i looked into your hobart welder you sent me and thats almost exactly like the one i grew up on using i found this one from sears http://www.sears.com/hobart-handler-...6&blockType=G6 this one here is almost to a T on what i used to use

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            • #7
              Don't buy anything from Sears (my opinion, of course). They're overprices on just about everything. I purchased my first welder there a couple of years ago. It came with a cart too. The whole package cost about $425. I kept it about a week. It couldn't weld (or I couldn't with that welder anyway) thin sheet metal and everyday when I went into my garage, that "Made In Mexico" label hit me right in the face! I took it back and got a Hobart Handler 140. Cost me about $40 more without the cheap cart. Great welder. Hobart 190 or the 210 mvp are even better. I've learned that you don't always get what you want, but you ALWAYS get what you pay for!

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              • #8
                Personally, I'd visit an auto wreckers and try to find a box simular and in much better condition. Then do an R/R on the exsisting. Welding a wreck is kinda pointless.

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                • #9
                  I agree with cruizer. Almost always cheaper and easier now days to find a donor.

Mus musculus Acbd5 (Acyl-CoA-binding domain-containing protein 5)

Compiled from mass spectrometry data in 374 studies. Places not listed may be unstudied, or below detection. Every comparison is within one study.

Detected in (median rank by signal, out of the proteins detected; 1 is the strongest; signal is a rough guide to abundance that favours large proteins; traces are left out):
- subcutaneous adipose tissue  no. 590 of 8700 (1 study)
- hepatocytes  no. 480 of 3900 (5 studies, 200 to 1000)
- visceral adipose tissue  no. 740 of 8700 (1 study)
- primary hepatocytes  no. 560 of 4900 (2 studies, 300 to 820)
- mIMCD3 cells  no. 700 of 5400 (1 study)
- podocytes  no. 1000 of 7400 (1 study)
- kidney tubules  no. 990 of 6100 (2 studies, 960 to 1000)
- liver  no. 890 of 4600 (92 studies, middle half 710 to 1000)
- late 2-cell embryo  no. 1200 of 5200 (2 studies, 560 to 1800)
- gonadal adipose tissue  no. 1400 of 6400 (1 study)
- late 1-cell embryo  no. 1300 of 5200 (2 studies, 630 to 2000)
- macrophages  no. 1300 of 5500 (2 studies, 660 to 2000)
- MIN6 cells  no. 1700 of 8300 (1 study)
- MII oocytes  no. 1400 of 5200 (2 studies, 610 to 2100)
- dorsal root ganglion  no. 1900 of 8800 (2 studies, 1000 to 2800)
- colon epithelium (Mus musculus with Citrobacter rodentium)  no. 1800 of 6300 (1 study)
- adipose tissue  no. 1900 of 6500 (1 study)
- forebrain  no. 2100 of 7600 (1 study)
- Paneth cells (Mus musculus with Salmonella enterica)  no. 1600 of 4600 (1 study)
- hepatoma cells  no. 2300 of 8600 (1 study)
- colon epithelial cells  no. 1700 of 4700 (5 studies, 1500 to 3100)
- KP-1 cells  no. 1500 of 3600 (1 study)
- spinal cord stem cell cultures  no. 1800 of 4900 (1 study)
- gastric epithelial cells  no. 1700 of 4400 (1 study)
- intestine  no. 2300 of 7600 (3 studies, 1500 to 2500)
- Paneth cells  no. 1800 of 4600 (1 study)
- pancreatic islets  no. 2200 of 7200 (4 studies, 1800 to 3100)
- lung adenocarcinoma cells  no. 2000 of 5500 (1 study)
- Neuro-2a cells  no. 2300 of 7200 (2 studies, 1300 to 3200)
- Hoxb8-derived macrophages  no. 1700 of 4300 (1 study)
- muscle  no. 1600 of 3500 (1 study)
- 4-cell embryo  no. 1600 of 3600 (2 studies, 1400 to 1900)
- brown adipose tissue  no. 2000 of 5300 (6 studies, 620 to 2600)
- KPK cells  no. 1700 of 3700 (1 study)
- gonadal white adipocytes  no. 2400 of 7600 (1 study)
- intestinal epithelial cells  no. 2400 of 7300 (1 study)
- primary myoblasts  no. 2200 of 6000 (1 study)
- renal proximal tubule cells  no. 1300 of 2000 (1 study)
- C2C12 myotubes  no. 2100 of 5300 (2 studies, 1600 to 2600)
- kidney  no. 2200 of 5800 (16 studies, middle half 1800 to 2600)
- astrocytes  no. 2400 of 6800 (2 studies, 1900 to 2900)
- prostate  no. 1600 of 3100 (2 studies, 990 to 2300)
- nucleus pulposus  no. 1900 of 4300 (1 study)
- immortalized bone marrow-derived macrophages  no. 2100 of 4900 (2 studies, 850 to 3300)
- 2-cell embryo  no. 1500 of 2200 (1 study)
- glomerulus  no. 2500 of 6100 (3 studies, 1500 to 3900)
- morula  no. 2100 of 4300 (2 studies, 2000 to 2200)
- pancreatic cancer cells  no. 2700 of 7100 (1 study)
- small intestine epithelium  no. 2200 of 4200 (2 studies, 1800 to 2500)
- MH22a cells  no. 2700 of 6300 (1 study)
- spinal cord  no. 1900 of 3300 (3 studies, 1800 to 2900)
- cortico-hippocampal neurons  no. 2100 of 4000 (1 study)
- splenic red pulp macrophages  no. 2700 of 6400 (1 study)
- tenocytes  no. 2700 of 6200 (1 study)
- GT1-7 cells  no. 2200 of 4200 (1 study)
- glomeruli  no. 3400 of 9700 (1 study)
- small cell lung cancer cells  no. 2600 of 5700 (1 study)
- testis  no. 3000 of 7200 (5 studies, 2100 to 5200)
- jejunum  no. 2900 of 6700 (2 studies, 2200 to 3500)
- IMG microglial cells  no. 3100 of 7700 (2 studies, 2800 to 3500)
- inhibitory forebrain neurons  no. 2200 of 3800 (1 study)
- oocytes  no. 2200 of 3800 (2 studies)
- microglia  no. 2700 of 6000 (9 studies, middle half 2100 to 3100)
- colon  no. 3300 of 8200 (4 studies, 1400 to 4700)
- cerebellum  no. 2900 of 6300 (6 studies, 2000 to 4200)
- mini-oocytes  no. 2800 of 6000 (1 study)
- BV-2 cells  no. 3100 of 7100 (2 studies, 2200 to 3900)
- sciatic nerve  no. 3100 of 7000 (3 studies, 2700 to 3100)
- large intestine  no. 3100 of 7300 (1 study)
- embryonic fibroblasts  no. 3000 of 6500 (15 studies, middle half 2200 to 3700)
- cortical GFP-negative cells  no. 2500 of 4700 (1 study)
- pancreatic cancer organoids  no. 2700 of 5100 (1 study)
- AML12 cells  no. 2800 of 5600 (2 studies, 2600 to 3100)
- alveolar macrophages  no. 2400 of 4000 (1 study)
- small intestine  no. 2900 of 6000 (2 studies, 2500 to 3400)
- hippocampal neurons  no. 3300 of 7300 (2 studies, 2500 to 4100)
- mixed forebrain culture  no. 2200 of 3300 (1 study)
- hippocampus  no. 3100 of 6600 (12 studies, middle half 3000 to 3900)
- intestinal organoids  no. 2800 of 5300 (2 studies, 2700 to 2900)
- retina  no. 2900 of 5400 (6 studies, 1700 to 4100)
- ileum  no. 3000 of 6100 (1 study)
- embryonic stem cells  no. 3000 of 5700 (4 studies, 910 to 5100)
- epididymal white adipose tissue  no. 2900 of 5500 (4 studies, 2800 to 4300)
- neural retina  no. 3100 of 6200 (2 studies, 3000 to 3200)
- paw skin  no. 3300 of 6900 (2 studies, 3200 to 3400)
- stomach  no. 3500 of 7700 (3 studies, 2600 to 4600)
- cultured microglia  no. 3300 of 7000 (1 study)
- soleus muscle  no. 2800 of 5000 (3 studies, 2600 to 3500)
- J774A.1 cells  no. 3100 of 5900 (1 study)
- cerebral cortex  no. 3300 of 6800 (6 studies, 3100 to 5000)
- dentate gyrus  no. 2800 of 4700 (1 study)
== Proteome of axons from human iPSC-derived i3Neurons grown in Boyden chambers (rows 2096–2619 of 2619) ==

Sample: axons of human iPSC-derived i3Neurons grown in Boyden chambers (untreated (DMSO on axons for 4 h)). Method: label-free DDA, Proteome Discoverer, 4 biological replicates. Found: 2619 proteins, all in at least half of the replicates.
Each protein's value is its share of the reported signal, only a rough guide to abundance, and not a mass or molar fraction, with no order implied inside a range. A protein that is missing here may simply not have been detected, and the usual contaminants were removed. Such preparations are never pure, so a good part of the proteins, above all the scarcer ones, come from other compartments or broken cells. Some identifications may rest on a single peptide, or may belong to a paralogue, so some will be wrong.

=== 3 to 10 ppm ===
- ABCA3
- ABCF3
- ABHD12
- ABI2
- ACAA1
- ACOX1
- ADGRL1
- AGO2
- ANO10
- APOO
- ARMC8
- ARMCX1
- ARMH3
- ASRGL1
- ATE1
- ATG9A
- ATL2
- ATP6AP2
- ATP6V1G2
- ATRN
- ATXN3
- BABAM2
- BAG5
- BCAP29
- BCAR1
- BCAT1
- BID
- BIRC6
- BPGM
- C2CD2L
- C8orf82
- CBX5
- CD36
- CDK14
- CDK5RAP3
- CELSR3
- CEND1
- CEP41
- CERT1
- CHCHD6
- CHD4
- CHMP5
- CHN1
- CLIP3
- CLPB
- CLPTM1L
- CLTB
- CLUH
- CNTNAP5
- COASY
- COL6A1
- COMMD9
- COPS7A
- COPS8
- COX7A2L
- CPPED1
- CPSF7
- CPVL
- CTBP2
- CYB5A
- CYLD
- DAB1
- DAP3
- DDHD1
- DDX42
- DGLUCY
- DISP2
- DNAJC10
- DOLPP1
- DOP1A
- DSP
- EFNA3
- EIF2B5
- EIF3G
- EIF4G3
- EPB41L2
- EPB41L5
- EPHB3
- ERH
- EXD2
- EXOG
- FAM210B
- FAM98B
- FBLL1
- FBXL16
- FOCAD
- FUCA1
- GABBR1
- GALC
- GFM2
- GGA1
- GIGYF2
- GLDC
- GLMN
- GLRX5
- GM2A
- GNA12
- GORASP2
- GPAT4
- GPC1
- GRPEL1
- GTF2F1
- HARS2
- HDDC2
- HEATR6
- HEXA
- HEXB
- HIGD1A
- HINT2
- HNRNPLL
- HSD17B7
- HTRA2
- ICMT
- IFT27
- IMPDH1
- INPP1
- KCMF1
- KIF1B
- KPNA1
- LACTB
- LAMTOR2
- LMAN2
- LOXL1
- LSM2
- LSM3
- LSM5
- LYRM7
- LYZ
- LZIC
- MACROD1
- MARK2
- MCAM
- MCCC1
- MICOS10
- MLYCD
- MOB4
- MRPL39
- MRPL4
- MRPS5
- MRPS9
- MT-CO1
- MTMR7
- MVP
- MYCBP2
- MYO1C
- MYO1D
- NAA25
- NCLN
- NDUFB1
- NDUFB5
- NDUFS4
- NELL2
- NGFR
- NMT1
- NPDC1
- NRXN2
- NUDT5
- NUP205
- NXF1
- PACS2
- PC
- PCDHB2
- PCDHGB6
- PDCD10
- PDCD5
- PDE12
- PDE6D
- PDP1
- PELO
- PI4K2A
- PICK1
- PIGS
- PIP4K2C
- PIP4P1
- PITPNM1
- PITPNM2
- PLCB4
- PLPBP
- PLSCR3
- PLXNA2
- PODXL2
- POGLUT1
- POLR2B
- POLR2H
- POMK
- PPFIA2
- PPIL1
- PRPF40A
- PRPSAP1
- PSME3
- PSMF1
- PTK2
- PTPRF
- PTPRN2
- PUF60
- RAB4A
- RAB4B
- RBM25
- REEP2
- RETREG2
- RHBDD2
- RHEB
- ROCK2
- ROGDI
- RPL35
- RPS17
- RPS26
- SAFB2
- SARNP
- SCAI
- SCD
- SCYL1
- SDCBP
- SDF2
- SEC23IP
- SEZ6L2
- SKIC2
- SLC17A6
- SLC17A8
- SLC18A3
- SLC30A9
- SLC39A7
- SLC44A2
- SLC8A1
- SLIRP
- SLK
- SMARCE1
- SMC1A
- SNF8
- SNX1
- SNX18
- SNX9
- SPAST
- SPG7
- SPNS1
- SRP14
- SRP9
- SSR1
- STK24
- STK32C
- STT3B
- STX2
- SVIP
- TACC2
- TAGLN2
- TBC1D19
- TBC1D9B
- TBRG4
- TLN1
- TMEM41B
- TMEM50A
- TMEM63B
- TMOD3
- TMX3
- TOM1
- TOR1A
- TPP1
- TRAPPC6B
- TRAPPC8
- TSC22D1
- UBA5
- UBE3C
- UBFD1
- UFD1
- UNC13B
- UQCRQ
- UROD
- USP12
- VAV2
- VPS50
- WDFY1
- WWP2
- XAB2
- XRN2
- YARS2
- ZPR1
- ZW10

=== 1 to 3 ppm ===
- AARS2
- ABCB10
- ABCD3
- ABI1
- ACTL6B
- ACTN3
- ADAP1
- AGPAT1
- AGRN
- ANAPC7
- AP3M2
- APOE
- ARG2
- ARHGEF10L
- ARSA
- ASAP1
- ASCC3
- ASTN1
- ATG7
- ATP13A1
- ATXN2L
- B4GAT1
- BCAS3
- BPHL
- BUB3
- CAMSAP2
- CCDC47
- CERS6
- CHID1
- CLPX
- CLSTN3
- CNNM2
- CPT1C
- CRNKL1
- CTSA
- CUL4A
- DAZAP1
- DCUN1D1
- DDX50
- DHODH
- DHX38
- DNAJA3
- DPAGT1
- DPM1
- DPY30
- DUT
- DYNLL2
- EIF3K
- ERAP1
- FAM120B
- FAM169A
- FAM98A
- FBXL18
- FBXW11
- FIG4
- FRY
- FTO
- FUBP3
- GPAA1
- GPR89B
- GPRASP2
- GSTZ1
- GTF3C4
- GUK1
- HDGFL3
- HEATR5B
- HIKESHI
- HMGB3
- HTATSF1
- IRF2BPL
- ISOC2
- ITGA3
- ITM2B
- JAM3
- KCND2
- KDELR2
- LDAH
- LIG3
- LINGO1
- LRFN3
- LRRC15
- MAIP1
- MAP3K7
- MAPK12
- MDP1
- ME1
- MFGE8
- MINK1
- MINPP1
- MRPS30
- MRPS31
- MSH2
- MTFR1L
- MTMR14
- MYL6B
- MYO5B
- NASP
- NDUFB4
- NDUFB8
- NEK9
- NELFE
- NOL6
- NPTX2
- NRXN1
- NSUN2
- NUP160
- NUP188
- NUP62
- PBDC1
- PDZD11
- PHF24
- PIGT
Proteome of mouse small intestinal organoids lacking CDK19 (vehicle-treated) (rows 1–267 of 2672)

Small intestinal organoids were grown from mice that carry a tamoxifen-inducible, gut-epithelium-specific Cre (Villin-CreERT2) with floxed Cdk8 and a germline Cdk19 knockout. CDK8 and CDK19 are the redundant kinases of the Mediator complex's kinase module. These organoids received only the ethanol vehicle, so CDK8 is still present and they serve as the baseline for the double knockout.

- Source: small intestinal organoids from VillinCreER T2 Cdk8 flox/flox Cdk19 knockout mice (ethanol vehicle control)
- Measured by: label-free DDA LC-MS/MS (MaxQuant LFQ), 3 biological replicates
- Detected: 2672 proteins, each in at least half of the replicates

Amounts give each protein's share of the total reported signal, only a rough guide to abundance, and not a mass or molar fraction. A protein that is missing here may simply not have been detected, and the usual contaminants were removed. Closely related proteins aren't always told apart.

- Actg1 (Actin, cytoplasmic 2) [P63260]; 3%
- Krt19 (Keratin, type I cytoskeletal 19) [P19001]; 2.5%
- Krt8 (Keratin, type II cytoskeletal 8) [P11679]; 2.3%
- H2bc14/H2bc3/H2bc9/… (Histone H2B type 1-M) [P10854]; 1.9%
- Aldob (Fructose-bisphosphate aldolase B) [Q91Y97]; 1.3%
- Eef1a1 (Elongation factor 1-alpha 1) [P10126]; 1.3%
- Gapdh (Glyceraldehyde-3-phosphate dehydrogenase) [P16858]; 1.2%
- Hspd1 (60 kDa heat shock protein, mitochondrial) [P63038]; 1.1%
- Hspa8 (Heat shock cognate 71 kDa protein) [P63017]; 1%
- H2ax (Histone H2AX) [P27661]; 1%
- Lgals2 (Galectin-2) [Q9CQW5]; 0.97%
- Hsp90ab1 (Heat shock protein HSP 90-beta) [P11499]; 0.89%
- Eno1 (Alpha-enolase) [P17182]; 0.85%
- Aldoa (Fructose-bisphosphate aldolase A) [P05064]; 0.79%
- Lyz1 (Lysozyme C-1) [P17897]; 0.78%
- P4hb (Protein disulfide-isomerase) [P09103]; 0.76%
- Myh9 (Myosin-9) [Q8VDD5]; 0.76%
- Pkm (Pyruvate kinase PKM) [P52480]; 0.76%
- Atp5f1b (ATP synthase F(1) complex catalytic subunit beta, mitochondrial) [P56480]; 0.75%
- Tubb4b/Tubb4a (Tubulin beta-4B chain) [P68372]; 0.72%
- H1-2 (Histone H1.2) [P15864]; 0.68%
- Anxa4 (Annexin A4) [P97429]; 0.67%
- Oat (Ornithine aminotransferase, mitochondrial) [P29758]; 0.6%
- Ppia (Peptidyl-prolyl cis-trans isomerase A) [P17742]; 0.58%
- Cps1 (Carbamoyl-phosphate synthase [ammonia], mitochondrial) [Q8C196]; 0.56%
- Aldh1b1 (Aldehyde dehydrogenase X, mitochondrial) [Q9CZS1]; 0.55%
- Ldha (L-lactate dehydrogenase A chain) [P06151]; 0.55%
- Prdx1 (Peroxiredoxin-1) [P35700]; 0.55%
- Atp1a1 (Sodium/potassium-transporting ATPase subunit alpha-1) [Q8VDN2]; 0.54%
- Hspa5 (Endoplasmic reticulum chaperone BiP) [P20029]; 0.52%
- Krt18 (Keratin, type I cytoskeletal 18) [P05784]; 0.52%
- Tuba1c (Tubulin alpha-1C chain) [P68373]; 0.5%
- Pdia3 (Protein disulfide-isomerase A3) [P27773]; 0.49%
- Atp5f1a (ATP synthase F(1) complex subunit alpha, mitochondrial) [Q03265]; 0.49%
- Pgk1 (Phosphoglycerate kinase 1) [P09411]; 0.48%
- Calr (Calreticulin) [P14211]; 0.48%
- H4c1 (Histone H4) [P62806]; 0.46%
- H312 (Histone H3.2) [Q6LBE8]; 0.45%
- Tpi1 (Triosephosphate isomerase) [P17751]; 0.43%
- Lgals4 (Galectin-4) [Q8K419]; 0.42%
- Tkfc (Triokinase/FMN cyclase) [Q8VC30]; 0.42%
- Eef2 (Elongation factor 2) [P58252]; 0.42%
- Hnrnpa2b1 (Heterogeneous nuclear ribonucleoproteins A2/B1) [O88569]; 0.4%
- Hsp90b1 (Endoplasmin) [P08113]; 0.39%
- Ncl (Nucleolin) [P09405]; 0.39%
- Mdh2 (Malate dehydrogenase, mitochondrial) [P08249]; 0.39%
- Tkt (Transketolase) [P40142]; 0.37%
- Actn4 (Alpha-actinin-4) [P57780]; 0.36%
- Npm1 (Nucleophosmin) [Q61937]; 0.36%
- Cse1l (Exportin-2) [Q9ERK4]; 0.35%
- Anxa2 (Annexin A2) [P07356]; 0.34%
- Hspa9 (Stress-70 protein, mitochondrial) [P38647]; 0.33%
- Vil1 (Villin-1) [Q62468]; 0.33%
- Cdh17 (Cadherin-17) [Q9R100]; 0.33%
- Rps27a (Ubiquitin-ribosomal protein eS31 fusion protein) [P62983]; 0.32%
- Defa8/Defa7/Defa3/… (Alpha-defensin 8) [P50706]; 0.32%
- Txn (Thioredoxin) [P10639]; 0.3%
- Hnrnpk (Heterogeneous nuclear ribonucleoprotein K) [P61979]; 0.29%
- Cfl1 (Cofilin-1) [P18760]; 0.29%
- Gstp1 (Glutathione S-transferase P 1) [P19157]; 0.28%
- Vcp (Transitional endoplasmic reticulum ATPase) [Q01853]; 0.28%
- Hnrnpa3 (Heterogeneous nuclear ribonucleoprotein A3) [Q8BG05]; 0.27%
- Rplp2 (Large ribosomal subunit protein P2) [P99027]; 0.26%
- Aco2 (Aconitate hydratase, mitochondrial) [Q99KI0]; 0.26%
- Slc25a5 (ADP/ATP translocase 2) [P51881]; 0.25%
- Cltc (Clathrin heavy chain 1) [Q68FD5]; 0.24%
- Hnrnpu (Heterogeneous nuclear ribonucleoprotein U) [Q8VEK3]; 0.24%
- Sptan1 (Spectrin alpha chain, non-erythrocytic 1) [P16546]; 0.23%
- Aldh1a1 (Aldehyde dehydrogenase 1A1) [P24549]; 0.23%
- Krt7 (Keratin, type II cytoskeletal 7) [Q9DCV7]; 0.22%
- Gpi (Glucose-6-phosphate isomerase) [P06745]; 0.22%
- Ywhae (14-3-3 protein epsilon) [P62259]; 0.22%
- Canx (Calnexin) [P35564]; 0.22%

If you do go with a mig for bodywork I would stick with the millermatic 140, 180, or 211. Or equivalent models from Lincoln, Hobart, or thermal arc. Look on Craigslist. Great deals on small migs for days. Don't be enticed by cheap off brand welders, you will regret not spending a few hundred more to to get something you can use for years.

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                  • #10
                    Originally posted by HomerJSapien View Post
                    Don't buy anything from Sears (my opinion, of course). They're overprices on just about everything. I purchased my first welder there a couple of years ago. It came with a cart too. The whole package cost about $425. I kept it about a week. It couldn't weld (or I couldn't with that welder anyway) thin sheet metal and everyday when I went into my garage, that "Made In Mexico" label hit me right in the face! I took it back and got a Hobart Handler 140. Cost me about $40 more without the cheap cart. Great welder. Hobart 190 or the 210 mvp are even better. I've learned that you don't always get what you want, but you ALWAYS get what you pay for!
                    Homer, the last sears link is a Hobart Handler 149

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                    • #11
                      Northern has the 140 a little cheaper

                      http://www.northerntool.com/shop/too...1413_200471413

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                      • #12
                        Just my point. It's overpriced. You can find it cheaper at a variety of places. Whenever I check prices and I look at Sears, they're always higher than anyone else. Just my observation...